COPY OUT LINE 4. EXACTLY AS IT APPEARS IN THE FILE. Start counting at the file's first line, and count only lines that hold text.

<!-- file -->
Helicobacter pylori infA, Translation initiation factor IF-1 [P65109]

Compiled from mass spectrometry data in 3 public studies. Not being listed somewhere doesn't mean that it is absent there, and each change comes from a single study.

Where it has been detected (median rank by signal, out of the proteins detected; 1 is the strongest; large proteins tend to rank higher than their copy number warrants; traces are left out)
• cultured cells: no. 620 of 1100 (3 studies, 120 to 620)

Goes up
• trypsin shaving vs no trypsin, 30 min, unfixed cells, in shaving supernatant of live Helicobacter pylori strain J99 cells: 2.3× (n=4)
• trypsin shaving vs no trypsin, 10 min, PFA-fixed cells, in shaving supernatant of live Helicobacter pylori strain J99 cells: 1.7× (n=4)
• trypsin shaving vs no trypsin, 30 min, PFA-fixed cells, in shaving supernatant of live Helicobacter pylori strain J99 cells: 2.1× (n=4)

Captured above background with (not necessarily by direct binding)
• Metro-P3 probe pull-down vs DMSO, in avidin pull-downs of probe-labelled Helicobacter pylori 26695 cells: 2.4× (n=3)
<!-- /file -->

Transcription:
• cultured cells: no. 620 of 1100 (3 studies, 120 to 620)